Concrete Blonde - live in Melbourne - 1988

Concrete Blonde - critics have referred to singer Johnette Napolitano as "Alt-Goth's answer to Stevie Nicks".

Concrete Blonde – Live In Melbourne – 1988 – Past Daily Soundbooth

Concrete Blonde - live in Melbourne - 1988
Concrete Blonde – critics have variously referred to singer Johnette Napolitano as “Alt-Goth’s answer to Stevie Nicks”.

Concrete Blonde – live at Central Club, Richmond – Melbourne Australia – March 2, 1988 – Band Soundboard –

Concrete Blonde in concert tonight. Recorded at the Central Club in Richmond – Melbourne Australia on March 2, 1988, and preserved flawlessly by the sound mixer (I wish all soundboard recordings sounded half as good).

For a bit of background on the band, AllMusic’s Steve Huey did a bang-up job:

Concrete Blonde grew out of the Los Angeles post-punk club circuit that produced bands like X, Wall of Voodoo, and the Go-Go’s, but it wasn’t until 1987 that the band even recorded its first album. The group was founded by singer/songwriter/bassist Johnette Napolitano and guitarist Jim Mankey, who initially called themselves Dream 6 and released an EP. Their insistence on complete artistic control was off-putting to the major labels who took notice, however, and it wasn’t until 1987 that the group signed to I.R.S. and changed its name to Concrete Blonde at the suggestion of labelmate Michael Stipe. Concrete Blonde’s self-titled debut album betrayed the influence of the Pretenders, while 1989’s Free was a tighter showcase for Napolitano’s developing songwriting and produced a college radio hit with “God Is a Bullet.” The morose, textured Bloodletting, a more accomplished record than both of its predecessors, broke the band to a wider audience with the left-field Top 20 hit “Joey,” the tale of a love affair ended by alcoholism. Mexican Moon reflected Napolitano’s interest in Hispanic music and culture, but Concrete Blonde’s commercial fortunes had declined since Bloodletting, and Napolitano broke up the band. They reunited between 2001 and 2004, however, releasing two albums during that period, 2002’s Group Therapy and 2004’s Mojave, the latter featuring new drummer Gabriel Ramirez-Quezada. Napolitano announced the second and apparently final breakup of Concrete Blonde in June of 2006.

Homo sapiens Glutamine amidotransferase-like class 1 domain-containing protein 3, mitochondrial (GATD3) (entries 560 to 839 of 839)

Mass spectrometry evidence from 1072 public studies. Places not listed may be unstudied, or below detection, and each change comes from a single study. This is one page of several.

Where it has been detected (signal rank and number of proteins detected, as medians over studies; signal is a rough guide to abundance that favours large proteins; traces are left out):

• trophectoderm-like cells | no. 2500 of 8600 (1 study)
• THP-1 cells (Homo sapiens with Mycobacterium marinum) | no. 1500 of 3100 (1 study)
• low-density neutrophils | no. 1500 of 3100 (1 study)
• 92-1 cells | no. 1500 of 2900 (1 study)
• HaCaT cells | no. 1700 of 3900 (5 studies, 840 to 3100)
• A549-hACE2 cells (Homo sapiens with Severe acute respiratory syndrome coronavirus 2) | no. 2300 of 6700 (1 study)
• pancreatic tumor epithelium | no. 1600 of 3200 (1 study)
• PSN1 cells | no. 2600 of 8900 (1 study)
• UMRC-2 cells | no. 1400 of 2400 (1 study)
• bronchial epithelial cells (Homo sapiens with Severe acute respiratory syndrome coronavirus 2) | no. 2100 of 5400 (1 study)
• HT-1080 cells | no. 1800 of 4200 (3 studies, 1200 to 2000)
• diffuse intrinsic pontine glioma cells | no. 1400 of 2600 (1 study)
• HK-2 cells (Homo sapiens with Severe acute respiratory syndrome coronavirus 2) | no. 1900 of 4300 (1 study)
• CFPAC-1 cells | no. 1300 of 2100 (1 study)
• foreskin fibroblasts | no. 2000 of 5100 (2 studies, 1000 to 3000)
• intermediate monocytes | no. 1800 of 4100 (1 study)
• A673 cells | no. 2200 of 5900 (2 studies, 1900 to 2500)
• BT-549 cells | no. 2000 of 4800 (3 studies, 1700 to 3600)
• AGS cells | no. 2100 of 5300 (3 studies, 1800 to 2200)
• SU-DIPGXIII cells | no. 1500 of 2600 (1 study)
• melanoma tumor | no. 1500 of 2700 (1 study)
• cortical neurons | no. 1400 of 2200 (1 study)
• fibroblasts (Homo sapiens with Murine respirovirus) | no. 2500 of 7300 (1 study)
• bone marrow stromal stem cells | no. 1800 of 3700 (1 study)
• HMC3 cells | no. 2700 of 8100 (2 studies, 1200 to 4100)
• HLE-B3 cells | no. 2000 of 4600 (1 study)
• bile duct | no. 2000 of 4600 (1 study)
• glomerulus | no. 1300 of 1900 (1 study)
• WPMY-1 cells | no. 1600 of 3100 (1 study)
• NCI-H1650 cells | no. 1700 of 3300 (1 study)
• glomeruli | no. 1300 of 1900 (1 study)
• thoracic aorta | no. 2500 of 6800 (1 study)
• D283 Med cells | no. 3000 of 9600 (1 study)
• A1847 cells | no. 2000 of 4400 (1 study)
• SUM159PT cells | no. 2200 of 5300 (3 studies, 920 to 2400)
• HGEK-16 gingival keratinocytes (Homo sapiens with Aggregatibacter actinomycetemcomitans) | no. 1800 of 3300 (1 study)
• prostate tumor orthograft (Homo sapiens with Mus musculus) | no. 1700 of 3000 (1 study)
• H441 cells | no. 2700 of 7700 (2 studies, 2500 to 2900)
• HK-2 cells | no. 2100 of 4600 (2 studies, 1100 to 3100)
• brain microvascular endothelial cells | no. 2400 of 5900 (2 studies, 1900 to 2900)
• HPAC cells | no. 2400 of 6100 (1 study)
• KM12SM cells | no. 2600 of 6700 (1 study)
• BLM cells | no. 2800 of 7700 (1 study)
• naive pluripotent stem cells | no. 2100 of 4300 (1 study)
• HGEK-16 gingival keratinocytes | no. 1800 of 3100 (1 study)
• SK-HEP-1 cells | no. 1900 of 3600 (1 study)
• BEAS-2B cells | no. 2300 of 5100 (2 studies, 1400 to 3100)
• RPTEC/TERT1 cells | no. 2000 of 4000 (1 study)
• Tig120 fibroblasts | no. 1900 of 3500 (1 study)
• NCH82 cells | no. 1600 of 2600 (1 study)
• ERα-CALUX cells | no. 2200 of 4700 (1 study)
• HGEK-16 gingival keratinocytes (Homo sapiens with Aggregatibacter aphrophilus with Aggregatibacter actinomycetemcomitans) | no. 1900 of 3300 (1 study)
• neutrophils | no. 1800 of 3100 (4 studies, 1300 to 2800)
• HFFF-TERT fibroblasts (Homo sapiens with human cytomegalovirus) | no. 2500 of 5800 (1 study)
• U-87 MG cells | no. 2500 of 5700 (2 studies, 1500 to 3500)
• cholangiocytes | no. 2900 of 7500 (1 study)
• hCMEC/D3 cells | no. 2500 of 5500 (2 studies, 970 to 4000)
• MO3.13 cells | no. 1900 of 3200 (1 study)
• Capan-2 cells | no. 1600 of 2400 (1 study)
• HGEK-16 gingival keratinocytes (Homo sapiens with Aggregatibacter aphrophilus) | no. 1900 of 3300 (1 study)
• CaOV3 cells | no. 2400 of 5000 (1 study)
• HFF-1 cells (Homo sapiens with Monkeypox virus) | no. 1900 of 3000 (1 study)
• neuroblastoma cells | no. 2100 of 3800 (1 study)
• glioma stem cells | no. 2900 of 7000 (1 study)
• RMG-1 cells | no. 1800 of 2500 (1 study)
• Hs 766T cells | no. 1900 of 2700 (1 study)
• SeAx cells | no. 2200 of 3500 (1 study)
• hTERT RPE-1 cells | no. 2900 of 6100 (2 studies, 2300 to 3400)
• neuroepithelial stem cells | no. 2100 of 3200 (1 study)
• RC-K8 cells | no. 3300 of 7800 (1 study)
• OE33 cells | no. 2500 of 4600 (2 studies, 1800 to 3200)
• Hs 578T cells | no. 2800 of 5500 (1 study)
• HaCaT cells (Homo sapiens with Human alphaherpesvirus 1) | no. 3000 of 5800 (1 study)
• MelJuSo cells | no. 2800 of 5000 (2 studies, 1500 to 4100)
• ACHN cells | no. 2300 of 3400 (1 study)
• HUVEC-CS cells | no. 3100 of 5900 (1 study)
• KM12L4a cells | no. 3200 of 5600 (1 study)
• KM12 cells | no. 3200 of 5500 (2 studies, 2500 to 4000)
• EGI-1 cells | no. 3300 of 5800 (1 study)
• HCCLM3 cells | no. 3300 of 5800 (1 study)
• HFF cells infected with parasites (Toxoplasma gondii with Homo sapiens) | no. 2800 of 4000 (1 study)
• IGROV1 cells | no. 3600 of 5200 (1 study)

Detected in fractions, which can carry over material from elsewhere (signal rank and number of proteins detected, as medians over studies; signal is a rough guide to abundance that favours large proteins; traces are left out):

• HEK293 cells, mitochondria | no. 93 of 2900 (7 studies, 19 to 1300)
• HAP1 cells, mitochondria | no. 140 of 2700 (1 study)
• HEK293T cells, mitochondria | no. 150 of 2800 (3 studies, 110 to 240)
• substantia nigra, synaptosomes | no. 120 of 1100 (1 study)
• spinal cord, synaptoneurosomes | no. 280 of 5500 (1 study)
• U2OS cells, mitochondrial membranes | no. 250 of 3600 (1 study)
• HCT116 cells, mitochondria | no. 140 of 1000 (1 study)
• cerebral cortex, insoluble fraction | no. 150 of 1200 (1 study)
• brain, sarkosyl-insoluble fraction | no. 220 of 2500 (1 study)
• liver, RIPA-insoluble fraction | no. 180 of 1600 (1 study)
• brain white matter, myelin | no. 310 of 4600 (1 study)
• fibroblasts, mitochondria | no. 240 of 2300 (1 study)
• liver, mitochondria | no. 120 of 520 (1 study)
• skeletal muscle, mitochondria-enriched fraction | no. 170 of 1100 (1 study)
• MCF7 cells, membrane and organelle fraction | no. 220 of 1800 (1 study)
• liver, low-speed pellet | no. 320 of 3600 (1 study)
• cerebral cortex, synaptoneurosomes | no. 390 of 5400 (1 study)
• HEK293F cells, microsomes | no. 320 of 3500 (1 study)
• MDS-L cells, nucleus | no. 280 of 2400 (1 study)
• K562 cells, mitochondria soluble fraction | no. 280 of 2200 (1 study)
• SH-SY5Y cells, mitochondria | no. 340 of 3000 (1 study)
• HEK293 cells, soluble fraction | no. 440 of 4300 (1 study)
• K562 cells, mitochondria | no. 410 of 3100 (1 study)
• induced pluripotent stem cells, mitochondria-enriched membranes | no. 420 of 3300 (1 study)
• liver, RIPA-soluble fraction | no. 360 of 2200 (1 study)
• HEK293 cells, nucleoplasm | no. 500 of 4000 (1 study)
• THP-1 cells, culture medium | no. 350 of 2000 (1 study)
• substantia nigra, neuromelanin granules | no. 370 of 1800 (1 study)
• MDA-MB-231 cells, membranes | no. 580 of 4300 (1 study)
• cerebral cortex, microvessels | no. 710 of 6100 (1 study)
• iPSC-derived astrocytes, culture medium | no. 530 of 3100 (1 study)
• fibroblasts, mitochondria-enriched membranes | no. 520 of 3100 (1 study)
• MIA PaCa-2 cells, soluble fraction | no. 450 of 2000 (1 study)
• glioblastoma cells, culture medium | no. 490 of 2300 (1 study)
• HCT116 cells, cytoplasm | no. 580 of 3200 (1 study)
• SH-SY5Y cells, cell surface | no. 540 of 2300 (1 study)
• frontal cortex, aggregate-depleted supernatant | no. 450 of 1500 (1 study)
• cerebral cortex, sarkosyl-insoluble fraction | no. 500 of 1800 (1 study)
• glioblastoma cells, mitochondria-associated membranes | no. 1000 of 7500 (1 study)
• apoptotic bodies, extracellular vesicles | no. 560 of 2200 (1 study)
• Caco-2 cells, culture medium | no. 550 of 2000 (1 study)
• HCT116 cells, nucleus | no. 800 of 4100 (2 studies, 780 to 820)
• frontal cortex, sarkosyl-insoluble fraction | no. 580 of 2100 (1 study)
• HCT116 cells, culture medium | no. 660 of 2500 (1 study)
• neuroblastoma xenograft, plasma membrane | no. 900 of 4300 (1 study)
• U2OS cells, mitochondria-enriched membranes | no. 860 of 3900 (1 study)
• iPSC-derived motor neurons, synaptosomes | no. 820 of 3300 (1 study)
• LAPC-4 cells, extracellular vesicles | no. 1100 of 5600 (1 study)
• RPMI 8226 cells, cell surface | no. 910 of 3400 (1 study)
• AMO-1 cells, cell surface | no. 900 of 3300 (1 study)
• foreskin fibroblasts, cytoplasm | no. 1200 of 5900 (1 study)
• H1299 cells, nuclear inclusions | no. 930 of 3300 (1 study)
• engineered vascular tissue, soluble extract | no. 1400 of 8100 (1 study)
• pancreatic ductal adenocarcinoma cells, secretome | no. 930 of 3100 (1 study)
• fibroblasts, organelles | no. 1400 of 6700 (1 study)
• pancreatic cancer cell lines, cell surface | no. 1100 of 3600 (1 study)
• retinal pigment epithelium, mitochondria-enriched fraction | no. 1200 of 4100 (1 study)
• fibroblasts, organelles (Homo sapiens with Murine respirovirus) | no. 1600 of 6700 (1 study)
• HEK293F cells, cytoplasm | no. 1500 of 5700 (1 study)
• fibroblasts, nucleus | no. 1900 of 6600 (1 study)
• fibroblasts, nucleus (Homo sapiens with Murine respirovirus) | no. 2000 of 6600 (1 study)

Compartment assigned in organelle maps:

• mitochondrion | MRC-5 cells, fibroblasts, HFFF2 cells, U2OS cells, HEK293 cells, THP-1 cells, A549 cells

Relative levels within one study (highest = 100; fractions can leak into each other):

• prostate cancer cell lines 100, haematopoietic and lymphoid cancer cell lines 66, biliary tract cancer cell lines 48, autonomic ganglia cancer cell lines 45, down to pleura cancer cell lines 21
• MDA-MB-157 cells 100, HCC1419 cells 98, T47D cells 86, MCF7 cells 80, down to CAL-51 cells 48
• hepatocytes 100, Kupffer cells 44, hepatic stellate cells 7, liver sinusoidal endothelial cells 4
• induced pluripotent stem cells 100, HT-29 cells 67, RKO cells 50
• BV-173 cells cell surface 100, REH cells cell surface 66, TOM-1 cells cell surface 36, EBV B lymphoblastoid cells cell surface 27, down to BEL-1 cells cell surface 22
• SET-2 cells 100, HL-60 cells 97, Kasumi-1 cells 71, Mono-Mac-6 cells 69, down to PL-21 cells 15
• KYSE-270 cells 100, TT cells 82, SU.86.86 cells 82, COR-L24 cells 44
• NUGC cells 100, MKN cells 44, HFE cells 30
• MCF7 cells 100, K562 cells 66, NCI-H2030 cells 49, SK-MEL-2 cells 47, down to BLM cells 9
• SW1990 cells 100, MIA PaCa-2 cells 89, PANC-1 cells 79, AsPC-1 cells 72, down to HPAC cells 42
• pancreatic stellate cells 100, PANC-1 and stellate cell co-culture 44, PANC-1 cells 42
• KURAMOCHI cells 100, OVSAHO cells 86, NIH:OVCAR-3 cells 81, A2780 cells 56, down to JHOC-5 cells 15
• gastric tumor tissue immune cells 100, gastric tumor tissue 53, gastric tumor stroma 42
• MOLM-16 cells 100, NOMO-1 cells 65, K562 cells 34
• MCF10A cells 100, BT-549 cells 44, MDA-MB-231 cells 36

One of L.A.’s own, highlighted by Johnette Napolitano’s “take-no-prisoner” vocals – they left a mark on the L.A. scene of the late 80s and early 90s. One which hasn’t aged a minute since this Melbourne gig.

It’s Friday night – crank it up and ponder going out in the world this weekend.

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